Can You Tell China’s Fake Paris Apart From Real Paris?

A new series places images from the French capital next to scenes from the city of Tianducheng.


Two men pose next to the Eiffel Tower, standing just far enough away that it looks like that they can put their hands on top of the famous monument.


It’s a photo only a tourist would take–but these two men were touristing in two very different places. One of the Eiffel Towers is located in Paris. The other is a replica that’s a third of the original’s size, built in the suburbs of the Chinese city Tianducheng, on the outskirts of Hangzhou.

[Photo: François Prost]

The photos are from a new series called Paris Syndrome from the Paris-based photographer François Prost. The series places iconic scenes from the French capital side by side with similar buildings in China. The city of Tianducheng–also known as Sky City–is a luxury real estate development that was built in 2007 and has a fake Eiffel Tower, 11 square miles of Parisian-style buildings, and an expansive park modeled after Versailles. Prost spent a week in the Sky City photographing the architecture and the people who flock to it, before returning to Paris and spending months recreating the same scene in France.

There are shots down a wide French boulevard that’s lined with traditional Haussmann-era apartment buildings–one pair of images, both of which feature a French-style building, are distinguishable only because one building has a restaurant with a bright red facade, decorated with Chinese characters. Other shots depict classical Parisian public sculptures–like the fountain of Apollo at Versailles–next to their Chinese replicas, which often look slightly different from the original, creating something of a sculptural uncanny valley. There are even interior shots of the Mona Lisa and the famous portrait of King Louis XIV.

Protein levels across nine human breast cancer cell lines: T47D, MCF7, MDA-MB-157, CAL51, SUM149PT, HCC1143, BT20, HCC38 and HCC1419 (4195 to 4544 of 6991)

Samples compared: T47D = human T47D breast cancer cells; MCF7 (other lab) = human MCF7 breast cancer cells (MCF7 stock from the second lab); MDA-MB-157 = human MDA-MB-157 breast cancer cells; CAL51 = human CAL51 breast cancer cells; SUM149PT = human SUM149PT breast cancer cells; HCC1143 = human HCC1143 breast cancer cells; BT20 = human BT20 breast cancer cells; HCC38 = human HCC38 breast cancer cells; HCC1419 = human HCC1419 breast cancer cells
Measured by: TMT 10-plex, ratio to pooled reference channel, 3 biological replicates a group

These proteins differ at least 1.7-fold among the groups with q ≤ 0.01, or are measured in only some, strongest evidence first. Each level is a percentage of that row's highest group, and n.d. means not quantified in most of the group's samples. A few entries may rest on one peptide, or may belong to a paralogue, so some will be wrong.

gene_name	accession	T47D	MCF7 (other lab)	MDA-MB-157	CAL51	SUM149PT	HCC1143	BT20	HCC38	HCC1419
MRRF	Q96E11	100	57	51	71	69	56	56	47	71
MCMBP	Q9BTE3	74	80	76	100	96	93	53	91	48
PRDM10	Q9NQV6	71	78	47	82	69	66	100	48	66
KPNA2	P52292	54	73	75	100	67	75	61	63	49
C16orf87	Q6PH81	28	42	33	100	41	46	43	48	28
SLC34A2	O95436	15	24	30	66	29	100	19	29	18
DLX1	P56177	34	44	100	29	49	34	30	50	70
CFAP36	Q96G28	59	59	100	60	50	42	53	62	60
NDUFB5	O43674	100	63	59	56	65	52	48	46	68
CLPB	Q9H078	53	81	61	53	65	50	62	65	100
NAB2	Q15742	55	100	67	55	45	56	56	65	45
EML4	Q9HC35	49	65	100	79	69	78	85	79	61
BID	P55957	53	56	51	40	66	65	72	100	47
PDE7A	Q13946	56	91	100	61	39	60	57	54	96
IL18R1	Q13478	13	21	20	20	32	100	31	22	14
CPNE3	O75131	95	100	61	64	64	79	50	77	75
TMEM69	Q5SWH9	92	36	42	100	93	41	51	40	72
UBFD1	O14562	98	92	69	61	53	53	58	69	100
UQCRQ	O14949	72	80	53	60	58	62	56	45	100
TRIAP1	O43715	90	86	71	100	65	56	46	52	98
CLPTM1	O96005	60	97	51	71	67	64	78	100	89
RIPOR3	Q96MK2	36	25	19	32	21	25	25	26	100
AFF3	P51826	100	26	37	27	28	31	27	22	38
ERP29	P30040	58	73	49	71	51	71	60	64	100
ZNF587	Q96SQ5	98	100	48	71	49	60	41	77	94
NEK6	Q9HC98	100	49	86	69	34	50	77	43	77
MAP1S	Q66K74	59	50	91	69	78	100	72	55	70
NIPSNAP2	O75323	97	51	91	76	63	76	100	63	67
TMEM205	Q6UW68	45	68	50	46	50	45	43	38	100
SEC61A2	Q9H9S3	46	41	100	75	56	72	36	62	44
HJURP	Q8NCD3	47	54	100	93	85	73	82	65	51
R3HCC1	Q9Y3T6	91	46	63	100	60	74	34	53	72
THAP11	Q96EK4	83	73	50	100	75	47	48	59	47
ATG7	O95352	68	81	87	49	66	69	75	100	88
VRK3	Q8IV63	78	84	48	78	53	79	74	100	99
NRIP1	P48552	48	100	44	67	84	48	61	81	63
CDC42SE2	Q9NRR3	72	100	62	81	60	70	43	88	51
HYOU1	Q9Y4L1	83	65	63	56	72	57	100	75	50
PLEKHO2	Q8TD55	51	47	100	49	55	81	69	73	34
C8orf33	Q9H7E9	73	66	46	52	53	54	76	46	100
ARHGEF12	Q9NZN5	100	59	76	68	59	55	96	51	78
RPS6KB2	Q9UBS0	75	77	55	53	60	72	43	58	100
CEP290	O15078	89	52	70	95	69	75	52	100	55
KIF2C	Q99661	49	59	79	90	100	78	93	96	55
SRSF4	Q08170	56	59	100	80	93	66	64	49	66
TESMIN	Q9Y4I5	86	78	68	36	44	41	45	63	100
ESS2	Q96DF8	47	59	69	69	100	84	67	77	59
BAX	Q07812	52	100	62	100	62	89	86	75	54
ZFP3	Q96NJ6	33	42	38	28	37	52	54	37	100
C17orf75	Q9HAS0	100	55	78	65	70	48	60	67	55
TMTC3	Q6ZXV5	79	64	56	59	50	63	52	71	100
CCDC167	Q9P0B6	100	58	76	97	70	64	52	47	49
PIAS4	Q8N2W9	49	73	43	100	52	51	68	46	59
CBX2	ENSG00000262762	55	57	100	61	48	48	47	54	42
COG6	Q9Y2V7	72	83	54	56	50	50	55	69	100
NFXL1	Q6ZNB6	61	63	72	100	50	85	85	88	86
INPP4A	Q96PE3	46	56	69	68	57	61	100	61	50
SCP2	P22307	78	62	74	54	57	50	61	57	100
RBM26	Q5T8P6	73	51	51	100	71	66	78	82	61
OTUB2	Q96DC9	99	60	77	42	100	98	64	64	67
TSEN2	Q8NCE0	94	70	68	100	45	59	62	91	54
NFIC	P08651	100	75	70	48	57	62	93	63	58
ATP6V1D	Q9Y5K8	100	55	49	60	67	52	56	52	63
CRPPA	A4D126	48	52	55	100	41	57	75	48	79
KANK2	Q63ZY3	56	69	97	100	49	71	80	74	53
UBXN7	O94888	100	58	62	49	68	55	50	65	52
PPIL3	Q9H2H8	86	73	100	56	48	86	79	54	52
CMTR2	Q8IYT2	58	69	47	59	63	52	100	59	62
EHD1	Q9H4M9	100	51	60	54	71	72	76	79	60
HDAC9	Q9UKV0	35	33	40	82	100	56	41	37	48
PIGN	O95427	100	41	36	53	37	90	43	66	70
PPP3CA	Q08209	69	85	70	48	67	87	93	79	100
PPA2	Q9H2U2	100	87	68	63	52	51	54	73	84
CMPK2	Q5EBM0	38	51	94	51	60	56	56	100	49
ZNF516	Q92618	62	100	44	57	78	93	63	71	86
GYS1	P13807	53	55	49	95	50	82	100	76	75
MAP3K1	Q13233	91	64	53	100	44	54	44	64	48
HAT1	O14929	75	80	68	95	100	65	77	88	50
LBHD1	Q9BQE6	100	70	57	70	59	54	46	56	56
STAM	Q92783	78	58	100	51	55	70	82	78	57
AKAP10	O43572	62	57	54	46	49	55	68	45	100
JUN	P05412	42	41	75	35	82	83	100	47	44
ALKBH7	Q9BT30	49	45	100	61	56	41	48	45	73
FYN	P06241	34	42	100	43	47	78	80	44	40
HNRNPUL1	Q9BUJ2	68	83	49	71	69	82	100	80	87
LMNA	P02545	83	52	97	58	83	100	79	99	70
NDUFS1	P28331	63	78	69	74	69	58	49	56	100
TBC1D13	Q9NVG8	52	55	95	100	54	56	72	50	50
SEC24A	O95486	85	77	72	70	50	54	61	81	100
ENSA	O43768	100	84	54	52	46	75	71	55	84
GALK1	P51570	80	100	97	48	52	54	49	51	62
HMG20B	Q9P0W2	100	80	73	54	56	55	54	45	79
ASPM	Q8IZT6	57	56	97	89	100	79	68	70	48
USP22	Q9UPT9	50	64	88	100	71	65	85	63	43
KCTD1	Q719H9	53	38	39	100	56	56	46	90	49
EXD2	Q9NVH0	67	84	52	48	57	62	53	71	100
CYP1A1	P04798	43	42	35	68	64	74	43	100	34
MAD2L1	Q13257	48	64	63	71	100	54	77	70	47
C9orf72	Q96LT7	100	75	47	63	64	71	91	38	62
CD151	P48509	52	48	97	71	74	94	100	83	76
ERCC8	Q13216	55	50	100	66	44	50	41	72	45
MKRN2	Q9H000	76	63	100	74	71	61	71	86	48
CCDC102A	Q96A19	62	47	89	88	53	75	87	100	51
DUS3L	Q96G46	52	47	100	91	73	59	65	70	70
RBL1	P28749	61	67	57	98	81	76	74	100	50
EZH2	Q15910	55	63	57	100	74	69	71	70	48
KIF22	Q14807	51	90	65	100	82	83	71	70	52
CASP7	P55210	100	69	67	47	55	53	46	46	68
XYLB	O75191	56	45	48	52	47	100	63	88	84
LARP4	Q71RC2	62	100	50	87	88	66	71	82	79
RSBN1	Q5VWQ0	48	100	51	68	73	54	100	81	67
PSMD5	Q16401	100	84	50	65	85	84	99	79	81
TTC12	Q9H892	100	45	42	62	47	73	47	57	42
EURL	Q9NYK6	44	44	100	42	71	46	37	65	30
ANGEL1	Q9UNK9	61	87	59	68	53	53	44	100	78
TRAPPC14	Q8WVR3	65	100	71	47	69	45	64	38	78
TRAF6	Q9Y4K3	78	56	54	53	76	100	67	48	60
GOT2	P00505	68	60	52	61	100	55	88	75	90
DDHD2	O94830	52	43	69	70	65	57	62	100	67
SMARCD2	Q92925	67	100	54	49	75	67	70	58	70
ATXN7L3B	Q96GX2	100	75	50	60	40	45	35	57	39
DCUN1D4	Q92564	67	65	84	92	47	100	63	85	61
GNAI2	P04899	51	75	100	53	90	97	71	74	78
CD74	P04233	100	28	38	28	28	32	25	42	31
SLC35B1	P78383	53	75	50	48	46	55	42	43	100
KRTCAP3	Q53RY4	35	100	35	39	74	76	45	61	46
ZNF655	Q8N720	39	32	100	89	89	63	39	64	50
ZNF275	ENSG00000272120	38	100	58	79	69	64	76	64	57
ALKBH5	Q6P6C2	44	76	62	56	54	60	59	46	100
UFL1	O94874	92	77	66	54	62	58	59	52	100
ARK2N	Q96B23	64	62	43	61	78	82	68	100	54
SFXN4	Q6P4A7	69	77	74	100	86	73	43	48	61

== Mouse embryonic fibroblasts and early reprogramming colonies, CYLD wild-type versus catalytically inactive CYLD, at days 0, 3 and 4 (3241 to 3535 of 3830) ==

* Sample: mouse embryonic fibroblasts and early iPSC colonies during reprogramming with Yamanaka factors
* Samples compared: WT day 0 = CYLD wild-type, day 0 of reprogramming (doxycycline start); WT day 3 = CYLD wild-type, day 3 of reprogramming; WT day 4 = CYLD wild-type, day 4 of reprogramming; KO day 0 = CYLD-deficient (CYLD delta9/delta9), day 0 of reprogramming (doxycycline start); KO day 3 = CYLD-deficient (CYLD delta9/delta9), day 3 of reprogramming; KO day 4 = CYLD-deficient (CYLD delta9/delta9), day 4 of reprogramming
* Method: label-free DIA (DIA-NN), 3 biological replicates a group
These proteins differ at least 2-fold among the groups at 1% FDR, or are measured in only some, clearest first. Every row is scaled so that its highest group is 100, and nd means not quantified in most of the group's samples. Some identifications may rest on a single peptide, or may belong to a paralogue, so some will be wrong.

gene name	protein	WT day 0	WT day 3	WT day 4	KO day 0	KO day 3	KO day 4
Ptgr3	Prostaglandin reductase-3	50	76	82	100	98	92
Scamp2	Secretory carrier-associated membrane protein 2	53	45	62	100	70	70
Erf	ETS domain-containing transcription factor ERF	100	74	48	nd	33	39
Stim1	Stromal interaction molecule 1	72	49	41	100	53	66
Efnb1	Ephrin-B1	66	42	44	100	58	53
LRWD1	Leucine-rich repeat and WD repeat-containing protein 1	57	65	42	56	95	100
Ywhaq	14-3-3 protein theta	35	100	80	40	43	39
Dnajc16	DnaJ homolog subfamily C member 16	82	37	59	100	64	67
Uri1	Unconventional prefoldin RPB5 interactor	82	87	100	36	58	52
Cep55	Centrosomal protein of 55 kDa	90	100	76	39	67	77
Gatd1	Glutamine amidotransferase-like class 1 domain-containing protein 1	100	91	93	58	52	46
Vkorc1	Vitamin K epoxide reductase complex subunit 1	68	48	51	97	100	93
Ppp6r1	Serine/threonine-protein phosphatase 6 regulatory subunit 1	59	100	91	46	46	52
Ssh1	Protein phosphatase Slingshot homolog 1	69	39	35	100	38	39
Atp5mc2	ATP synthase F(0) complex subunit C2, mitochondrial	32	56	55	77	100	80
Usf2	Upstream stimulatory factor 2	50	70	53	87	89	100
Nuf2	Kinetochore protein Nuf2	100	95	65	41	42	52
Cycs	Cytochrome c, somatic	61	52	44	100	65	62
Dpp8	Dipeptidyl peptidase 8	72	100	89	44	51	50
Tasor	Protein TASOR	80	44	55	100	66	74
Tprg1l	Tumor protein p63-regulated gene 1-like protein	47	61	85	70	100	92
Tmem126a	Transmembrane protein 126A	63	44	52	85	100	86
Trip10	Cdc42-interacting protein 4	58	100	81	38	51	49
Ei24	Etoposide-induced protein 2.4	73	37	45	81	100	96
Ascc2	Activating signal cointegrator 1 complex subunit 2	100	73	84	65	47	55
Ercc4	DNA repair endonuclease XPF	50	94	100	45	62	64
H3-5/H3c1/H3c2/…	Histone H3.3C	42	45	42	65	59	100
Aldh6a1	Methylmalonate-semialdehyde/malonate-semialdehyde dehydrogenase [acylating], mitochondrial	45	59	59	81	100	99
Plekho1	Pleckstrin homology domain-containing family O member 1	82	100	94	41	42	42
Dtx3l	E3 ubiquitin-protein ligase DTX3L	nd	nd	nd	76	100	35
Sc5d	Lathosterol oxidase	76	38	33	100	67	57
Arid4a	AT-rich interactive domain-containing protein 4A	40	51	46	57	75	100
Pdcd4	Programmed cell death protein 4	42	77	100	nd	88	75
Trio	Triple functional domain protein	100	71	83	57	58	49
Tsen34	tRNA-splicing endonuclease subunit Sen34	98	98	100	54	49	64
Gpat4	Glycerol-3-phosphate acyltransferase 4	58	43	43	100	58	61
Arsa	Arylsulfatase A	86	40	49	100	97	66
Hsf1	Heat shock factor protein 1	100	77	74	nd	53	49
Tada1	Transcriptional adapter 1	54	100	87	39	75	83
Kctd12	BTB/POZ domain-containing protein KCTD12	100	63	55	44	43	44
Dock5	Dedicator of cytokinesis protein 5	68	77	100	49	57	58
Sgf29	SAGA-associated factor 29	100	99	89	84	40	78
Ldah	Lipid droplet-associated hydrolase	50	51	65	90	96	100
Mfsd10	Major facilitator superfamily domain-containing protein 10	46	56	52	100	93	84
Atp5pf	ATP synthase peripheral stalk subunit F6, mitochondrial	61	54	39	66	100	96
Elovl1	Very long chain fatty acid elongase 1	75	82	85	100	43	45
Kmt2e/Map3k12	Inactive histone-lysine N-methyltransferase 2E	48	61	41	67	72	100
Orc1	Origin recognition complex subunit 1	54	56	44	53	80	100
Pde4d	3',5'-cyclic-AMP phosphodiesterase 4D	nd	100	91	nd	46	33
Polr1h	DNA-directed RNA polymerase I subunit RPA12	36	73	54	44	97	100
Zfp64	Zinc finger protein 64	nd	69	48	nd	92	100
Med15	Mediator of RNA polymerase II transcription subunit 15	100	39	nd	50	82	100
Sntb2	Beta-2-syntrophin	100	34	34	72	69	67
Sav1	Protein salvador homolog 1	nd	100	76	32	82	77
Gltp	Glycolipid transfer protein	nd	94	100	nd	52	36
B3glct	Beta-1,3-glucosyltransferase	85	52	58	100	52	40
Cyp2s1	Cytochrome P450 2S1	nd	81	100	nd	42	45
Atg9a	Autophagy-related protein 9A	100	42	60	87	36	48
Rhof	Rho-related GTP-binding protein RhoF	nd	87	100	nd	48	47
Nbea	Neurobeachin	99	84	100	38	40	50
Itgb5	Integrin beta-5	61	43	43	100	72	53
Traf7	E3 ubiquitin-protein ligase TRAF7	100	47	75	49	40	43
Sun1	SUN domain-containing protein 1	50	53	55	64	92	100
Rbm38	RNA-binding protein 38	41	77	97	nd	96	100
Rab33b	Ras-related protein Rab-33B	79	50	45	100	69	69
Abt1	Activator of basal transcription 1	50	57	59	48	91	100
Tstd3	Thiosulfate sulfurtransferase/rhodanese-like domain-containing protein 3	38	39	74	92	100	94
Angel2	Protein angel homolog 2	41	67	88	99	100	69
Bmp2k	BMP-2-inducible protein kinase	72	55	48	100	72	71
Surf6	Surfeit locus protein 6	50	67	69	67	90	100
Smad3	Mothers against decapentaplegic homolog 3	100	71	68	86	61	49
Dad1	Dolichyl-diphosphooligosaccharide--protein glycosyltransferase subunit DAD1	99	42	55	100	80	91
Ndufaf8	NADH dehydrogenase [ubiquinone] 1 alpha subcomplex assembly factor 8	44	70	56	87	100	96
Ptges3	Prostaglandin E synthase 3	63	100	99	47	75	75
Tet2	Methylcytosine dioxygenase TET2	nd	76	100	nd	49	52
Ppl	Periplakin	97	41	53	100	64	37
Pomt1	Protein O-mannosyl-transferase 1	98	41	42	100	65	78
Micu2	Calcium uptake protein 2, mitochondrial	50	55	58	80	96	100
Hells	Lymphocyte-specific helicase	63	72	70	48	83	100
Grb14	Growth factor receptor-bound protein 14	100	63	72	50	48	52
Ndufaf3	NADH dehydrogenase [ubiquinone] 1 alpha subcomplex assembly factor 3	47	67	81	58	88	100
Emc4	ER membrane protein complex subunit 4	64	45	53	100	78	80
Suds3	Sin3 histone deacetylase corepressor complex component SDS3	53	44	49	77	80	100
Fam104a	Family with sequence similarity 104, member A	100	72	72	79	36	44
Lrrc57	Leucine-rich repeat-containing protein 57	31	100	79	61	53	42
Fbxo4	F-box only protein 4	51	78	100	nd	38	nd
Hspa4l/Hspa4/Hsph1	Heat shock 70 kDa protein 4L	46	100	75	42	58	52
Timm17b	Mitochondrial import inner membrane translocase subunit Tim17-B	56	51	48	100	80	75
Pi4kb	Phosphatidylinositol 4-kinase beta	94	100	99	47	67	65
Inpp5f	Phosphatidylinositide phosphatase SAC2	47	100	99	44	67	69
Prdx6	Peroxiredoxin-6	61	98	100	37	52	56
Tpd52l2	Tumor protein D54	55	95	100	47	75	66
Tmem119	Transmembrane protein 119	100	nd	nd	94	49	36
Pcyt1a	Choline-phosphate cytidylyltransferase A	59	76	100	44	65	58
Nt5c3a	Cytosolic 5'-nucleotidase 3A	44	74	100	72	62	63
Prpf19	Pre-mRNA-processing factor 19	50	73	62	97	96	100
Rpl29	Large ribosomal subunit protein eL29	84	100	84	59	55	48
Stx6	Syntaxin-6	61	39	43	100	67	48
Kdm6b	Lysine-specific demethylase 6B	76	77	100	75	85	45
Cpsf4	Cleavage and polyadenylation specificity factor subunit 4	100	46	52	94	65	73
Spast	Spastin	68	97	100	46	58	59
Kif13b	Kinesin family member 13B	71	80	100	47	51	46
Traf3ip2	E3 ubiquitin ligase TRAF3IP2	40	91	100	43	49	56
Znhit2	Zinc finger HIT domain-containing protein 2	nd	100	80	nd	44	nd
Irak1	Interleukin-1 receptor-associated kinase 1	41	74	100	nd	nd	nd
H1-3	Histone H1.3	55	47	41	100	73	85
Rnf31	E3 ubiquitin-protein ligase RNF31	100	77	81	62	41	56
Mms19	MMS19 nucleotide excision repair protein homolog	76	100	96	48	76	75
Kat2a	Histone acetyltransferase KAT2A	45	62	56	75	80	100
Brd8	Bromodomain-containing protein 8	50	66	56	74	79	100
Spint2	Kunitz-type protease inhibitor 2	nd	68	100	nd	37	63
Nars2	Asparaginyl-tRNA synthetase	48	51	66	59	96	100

[Photo: Francois Prost]

Perhaps the best images are of people–the tourists doing typical tourist poses with the Eiffel Tower, the maintenance worker on the grounds of two different Versailles, people hawking their trinkets in the park. There are several images of newlyweds taking their wedding photos with the Eiffel Tower in the backdrop. Prost says that when he was in Tianducheng, he would see more than 10 couples being photographed every day in the parks and romantic boulevards of a Paris that was a lot closer to home.

This isn’t the only replica city in China–there’s also a small English village (complete with red phone booths), faux French chateaux, and a fake Venice (where Prost says he might do a sequel series). The photographs of Paris and fake Paris will be published in a book later this year. And now you know–when you’re in China, Paris is closer than you think.

About the author

Katharine Schwab is the deputy editor of Fast Company's technology section. Email her at and follow her on Twitter @kschwabable